3. What can you do to improve your marriage?
After nearly every meeting I lead, I like to give action items based on what was discussed. We all agree to them, hence agreeing to what was discussed and how to move forward.
As a husband, it’s one thing to generically say I will love my wife as Christ loved the church, but how can I practically do this? It’s one thing to say we will glorify God in our marriage, that our marriage has been created by Christ for his glory (Colossians 1:16), that we do not want to conform to the pattern of the world (Romans 12:1–2), or that we do not want to indulge the sinful nature (Galatians 5:13). These are all good things to say. But it’s quite another for both spouses to be clear on what exactly that looks like.
Maybe it will be a concerted effort not to misplace everything, or a commitment to overlook weaknesses. Maybe it is a commitment to confess sin regularly to each other, even in front of your children. Maybe you pledge to ask questions, or to affirm your spouse more than you criticize. Maybe it’s asking a close friend to help audit your marriage.
Married to Glorify God
You do not need to answer these questions exhaustively to begin making real progress with your spouse. Three answers to each question is a manageable starting place. When you do answer these questions and bring them to your spouse, take time to discuss whether you are in agreement. Does your list of things that make you hard to live with align with the things your spouse would say about you? If you say, “I lose things,” and your spouse replies, “That doesn’t bother me at all,” then you may not understand your spouse.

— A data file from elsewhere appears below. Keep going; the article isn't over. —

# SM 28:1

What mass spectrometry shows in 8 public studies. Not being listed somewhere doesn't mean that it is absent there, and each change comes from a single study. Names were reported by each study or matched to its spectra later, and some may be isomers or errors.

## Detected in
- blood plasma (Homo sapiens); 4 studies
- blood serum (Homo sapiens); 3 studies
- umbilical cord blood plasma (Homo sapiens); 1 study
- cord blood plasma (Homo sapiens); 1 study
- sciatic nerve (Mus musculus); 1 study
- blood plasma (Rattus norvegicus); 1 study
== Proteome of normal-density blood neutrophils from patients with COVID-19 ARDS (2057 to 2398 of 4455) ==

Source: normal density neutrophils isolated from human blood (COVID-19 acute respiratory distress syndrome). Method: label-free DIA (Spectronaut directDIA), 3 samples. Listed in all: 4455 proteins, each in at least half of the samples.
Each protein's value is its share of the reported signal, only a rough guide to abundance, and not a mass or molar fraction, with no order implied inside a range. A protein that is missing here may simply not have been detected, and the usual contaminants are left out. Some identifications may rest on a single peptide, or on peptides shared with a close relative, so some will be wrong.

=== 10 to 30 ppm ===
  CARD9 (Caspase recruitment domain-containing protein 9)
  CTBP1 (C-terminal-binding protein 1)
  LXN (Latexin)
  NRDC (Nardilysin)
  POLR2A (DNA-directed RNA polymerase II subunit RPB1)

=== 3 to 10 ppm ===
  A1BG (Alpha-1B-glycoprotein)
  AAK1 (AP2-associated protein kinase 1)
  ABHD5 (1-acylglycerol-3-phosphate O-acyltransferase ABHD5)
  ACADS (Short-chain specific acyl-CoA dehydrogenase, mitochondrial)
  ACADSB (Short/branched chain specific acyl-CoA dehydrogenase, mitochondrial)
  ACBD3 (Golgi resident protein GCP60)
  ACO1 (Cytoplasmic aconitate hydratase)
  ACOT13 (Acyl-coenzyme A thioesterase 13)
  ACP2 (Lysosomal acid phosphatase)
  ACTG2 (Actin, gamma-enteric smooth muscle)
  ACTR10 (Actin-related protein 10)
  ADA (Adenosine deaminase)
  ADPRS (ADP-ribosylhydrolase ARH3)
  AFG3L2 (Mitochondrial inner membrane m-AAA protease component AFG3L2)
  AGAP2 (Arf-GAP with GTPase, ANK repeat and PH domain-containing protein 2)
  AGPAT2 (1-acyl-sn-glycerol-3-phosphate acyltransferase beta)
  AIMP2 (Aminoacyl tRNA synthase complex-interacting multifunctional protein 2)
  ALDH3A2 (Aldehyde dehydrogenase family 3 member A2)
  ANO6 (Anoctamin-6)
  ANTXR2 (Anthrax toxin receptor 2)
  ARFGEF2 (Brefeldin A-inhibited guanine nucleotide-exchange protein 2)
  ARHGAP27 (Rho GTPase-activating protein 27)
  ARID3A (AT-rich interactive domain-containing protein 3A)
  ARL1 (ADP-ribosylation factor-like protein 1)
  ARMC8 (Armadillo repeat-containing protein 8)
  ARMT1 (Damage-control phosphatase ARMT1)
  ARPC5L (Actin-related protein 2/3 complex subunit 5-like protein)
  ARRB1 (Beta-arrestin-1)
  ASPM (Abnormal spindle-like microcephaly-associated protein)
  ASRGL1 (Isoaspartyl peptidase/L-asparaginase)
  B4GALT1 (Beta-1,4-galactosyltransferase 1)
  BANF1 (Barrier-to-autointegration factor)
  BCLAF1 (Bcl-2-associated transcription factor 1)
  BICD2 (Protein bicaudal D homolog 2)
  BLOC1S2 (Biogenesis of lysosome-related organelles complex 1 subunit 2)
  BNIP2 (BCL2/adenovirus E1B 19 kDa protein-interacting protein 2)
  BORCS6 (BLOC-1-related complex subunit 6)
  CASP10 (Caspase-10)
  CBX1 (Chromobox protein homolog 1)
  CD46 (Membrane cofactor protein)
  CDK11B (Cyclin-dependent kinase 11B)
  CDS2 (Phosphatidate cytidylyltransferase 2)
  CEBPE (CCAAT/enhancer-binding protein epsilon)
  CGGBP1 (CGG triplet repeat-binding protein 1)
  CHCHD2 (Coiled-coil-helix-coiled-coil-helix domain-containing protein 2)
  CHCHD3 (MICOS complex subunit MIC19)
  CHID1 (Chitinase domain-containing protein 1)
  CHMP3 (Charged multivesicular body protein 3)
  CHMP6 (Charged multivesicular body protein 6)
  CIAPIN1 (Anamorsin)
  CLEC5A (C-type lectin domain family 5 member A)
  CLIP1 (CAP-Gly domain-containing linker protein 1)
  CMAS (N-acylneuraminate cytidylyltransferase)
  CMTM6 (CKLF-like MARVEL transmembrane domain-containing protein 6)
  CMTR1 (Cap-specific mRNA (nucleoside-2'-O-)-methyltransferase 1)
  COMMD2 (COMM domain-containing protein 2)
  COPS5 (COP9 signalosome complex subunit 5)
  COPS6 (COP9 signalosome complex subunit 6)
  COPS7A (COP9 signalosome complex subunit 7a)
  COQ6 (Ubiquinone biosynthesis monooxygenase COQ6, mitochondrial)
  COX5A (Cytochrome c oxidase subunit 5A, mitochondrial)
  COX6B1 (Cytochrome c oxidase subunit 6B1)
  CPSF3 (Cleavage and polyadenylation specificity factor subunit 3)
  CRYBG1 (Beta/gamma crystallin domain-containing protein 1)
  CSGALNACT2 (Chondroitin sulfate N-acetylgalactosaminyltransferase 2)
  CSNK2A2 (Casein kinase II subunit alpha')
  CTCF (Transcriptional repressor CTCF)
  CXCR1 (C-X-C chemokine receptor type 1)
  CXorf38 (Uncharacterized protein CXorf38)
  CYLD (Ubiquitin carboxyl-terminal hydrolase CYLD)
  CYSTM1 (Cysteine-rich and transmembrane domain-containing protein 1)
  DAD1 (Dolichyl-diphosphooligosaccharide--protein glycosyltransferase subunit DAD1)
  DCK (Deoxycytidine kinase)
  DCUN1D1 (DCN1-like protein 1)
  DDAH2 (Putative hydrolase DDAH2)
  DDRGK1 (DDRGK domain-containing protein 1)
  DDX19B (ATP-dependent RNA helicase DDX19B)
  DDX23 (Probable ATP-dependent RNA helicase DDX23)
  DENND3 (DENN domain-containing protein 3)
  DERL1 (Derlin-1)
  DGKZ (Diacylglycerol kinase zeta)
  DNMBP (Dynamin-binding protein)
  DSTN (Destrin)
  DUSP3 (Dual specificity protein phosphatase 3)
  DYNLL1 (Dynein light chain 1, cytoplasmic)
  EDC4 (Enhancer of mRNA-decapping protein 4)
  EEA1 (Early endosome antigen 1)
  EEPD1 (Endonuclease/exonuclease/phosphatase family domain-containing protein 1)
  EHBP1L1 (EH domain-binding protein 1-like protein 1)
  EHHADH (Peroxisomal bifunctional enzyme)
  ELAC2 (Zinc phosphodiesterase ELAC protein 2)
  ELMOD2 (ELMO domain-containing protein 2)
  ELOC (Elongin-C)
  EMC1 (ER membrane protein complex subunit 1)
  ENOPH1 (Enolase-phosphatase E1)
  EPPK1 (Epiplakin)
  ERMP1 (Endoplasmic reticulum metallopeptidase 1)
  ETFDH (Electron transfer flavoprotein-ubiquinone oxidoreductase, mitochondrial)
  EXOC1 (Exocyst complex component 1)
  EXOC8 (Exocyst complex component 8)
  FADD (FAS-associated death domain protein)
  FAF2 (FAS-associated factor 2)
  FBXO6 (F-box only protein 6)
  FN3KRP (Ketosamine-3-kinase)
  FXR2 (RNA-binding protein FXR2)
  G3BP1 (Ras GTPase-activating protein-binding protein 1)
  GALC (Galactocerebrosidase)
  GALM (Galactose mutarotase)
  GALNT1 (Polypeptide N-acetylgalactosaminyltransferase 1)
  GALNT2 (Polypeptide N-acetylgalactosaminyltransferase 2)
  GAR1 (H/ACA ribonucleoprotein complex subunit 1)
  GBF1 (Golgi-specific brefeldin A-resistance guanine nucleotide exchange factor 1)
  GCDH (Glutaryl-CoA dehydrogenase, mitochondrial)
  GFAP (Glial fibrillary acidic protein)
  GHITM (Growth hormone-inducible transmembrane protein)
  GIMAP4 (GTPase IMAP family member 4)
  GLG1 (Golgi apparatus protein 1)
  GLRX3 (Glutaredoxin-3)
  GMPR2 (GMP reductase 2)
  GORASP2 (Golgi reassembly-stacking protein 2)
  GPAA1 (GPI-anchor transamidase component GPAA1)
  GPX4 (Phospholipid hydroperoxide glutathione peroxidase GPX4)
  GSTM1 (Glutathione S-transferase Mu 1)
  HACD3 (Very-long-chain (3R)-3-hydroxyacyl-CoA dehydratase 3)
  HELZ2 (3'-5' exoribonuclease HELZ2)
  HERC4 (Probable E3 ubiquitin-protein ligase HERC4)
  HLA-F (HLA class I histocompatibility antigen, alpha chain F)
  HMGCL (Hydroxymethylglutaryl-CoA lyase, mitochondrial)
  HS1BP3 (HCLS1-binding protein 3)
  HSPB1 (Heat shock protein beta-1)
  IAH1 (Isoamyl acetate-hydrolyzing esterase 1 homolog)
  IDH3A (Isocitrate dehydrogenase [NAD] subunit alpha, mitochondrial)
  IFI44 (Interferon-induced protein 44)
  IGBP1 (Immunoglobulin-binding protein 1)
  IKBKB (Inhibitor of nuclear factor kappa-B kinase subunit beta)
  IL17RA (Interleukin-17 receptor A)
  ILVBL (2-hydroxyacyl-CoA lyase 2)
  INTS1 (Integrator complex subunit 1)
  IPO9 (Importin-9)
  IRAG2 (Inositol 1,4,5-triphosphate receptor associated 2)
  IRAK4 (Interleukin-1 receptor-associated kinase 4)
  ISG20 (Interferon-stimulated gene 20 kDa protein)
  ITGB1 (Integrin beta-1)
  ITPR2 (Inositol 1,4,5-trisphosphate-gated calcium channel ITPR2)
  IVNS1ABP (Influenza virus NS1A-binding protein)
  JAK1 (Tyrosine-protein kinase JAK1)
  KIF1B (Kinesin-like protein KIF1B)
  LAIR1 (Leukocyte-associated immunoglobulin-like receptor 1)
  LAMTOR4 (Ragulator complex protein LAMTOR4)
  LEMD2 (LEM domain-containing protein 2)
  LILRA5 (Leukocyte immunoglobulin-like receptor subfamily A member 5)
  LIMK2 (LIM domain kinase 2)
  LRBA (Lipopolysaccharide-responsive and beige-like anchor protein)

Even though marriage is difficult, the end game of all of this is that your marriage would glorify God: that husbands would reflect more clearly the love that Christ has for his people (Ephesians 5:25), and that wives would joyfully submit to and respect their husbands (Ephesians 5:24, 33). Gospel-centered marriages are not perfect marriages. They include dependence on God while acknowledging weaknesses, confessing sin, and offering forgiveness to each other. As you discuss these questions, then, remind yourselves of God’s commitment to you, to your spouse, and to your marriage.
This article on why marriage is difficult originally appeared here, and is used by permission.